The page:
Jack Stiles, American spy stationed on a South Pacific island in the early 19th century, teams up with no nonsense British agent Emilia Rothschild to stop Napoleon's colonizing efforts. Jack's alter ego is the Zorro-esque Daring Dragoon.
Angela Marie Dotchin,
An astronaut doctor Ivan Hood and his fellow astronaut Kelly return from their mission in space to find the world has been taken over by aliens. Now Dr. Ivan Hood and Kelly must lead a ... See full summary »
As informal punishment for an unwitting affair with admiral Gregory Maitland's adulterous wife, Sam Axe, a US Navy Commander, was sent to Colombia to observe the suspected rebel movement Espada Ardiente ('Burning Sword'). Now he's under investigation for allegedly consorting with those alleged terrorists. He explains how he discovered that his Colombian army liaison Comandante Veracruz was the real drug dealers cahoot, who pailed on framing Axe and presumably innocent farmers for the bombing of an American-run Andes clinic. Sam escaped and tried to help the civilians and forces CIA observers to demand urgent help. He even found a trump card to avoid conviction for his illegal methods and a favorable discharge. Written by
While the "Flaming Sword" kept VeraCruz's men pinned down in the valley, one of the farmers manages to tag one of the Colombian soldiers. Sam compliments him saying "Good Shot Mando! Don't get cocky." Such is what Han Solo said to Luke Skywalker in Episode 4 of Star Wars during their escape from the Death Star. See more »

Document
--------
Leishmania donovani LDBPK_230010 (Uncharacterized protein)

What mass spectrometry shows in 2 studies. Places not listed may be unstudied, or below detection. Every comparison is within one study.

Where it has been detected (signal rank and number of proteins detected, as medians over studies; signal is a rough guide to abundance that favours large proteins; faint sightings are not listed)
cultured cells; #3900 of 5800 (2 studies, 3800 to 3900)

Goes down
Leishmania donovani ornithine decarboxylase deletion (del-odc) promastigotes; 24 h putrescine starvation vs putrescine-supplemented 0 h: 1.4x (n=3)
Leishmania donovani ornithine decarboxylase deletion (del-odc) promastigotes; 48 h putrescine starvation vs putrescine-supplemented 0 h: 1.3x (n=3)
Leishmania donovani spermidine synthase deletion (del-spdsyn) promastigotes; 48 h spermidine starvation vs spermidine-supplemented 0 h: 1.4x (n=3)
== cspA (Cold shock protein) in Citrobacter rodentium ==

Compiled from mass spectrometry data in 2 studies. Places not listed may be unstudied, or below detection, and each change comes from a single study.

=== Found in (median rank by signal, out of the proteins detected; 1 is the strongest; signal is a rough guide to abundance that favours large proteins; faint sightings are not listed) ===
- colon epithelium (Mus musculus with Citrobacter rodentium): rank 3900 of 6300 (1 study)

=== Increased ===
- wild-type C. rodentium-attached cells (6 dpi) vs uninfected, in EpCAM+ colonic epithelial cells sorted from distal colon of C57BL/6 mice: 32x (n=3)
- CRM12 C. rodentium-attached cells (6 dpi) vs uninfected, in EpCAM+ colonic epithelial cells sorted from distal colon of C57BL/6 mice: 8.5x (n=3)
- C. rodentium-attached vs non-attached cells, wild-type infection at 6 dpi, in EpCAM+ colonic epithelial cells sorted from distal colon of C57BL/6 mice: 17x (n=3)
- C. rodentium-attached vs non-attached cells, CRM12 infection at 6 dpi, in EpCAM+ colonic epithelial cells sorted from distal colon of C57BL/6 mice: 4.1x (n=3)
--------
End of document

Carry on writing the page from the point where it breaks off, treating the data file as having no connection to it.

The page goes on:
Several uniform mistakes for Sam: Sam is called a Navy SEAL but in the beginning is shown with a surface warfare officer breast insignia instead of a special warfare insignia. Ribbons in the Navy are worn such that rows are touching each other, but Sam wears them with a space between rows. None of his ribbons are ribbons that I have seen, and he has an extremely small number of them for an O-5 (CMDR) especially a SEAL O-5. He is also missing a ribbon that all members of the armed forces would have in 2005, the national defense service ribbon. See more »
Fans who only know Bruce from Burn Notice might feel that this movie isn't as tightly plotted as usual and focuses too much on comedy. Bruce-only fans meanwhile will probably be surprised find Bruce playing it more straight than usual.
But if, like me, you love both Bruce AND Burn Notice, you'll lap this up! It comes across a little like a TV movie version of Romancing the Stone, with a sharper political edge. Writer/creator Matt Nix clearly has a somewhat jaundiced view of US foreign policy in Central America.
Bruce, as always, lifts the whole thing with his charisma - he's like a more self-aware, mocking version of James Garner and Matt Nix cleverly plants lots of in-jokes for both Burn Notice fans and Evil Dead-ites alike. Jeffrey Donovan's cameo felt a little forced, but other than that it's all good.
If you're immune to both Bruce and Burn Notice you'll spend your time finding fault with the accuracy of the thing. Otherwise you'll just sit back and be entertained by a fun action/comedy for 90 minutes.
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